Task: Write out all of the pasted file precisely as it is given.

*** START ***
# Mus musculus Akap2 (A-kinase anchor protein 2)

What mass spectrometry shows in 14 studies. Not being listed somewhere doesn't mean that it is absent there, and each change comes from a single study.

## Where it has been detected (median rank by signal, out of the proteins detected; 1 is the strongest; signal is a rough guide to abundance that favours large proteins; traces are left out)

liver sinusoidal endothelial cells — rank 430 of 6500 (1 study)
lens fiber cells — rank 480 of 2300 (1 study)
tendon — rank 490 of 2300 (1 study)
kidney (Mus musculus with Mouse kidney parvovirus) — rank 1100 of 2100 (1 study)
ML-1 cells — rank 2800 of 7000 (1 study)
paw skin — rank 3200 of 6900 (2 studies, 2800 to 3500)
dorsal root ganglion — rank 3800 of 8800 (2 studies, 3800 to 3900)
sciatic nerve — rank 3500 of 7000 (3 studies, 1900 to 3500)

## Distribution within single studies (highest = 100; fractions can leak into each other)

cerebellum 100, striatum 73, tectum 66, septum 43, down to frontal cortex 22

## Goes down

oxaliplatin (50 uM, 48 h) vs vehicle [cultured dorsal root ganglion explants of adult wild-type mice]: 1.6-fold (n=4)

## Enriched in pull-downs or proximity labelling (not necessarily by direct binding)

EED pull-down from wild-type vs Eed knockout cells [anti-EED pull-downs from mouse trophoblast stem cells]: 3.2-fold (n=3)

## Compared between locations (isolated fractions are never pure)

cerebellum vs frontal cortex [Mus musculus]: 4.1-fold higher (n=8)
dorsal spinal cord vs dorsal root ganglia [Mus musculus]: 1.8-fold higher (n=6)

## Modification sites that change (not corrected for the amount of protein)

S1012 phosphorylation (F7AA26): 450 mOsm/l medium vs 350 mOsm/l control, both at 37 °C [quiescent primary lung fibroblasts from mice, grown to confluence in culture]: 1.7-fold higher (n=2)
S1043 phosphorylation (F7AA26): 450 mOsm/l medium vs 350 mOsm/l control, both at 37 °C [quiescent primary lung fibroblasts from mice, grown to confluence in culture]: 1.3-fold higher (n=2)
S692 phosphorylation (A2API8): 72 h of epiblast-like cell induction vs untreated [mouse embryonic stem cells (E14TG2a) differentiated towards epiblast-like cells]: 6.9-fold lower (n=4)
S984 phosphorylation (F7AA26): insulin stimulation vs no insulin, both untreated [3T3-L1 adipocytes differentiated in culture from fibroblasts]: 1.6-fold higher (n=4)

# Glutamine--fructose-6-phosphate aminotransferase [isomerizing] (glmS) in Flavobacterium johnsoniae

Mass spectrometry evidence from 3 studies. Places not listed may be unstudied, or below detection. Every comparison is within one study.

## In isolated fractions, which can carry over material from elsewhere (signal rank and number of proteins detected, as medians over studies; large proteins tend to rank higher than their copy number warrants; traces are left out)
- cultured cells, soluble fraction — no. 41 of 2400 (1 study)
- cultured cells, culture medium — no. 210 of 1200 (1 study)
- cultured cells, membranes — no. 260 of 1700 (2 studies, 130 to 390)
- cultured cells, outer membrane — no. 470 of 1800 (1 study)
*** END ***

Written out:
# Mus musculus Akap2 (A-kinase anchor protein 2)

What mass spectrometry shows in 14 studies. Not being listed somewhere doesn't mean that it is absent there, and each change comes from a single study.

## Where it has been detected (median rank by signal, out of the proteins detected; 1 is the strongest; signal is a rough guide to abundance that favours large proteins; traces are left out)

liver sinusoidal endothelial cells — rank 430 of 6500 (1 study)
lens fiber cells — rank 480 of 2300 (1 study)
tendon — rank 490 of 2300 (1 study)
kidney (Mus musculus with Mouse kidney parvovirus) — rank 1100 of 2100 (1 study)
ML-1 cells — rank 2800 of 7000 (1 study)
paw skin — rank 3200 of 6900 (2 studies, 2800 to 3500)
dorsal root ganglion — rank 3800 of 8800 (2 studies, 3800 to 3900)
sciatic nerve — rank 3500 of 7000 (3 studies, 1900 to 3500)

## Distribution within single studies (highest = 100; fractions can leak into each other)

cerebellum 100, striatum 73, tectum 66, septum 43, down to frontal cortex 22

## Goes down

oxaliplatin (50 uM, 48 h) vs vehicle [cultured dorsal root ganglion explants of adult wild-type mice]: 1.6-fold (n=4)

## Enriched in pull-downs or proximity labelling (not necessarily by direct binding)

EED pull-down from wild-type vs Eed knockout cells [anti-EED pull-downs from mouse trophoblast stem cells]: 3.2-fold (n=3)

## Compared between locations (isolated fractions are never pure)

cerebellum vs frontal cortex [Mus musculus]: 4.1-fold higher (n=8)
dorsal spinal cord vs dorsal root ganglia [Mus musculus]: 1.8-fold higher (n=6)

## Modification sites that change (not corrected for the amount of protein)

S1012 phosphorylation (F7AA26): 450 mOsm/l medium vs 350 mOsm/l control, both at 37 °C [quiescent primary lung fibroblasts from mice, grown to confluence in culture]: 1.7-fold higher (n=2)
S1043 phosphorylation (F7AA26): 450 mOsm/l medium vs 350 mOsm/l control, both at 37 °C [quiescent primary lung fibroblasts from mice, grown to confluence in culture]: 1.3-fold higher (n=2)
S692 phosphorylation (A2API8): 72 h of epiblast-like cell induction vs untreated [mouse embryonic stem cells (E14TG2a) differentiated towards epiblast-like cells]: 6.9-fold lower (n=4)
S984 phosphorylation (F7AA26): insulin stimulation vs no insulin, both untreated [3T3-L1 adipocytes differentiated in culture from fibroblasts]: 1.6-fold higher (n=4)

# Glutamine--fructose-6-phosphate aminotransferase [isomerizing] (glmS) in Flavobacterium johnsoniae

Mass spectrometry evidence from 3 studies. Places not listed may be unstudied, or below detection. Every comparison is within one study.

## In isolated fractions, which can carry over material from elsewhere (signal rank and number of proteins detected, as medians over studies; large proteins tend to rank higher than their copy number warrants; traces are left out)
- cultured cells, soluble fraction — no. 41 of 2400 (1 study)
- cultured cells, culture medium — no. 210 of 1200 (1 study)
- cultured cells, membranes — no. 260 of 1700 (2 studies, 130 to 390)
- cultured cells, outer membrane — no. 470 of 1800 (1 study)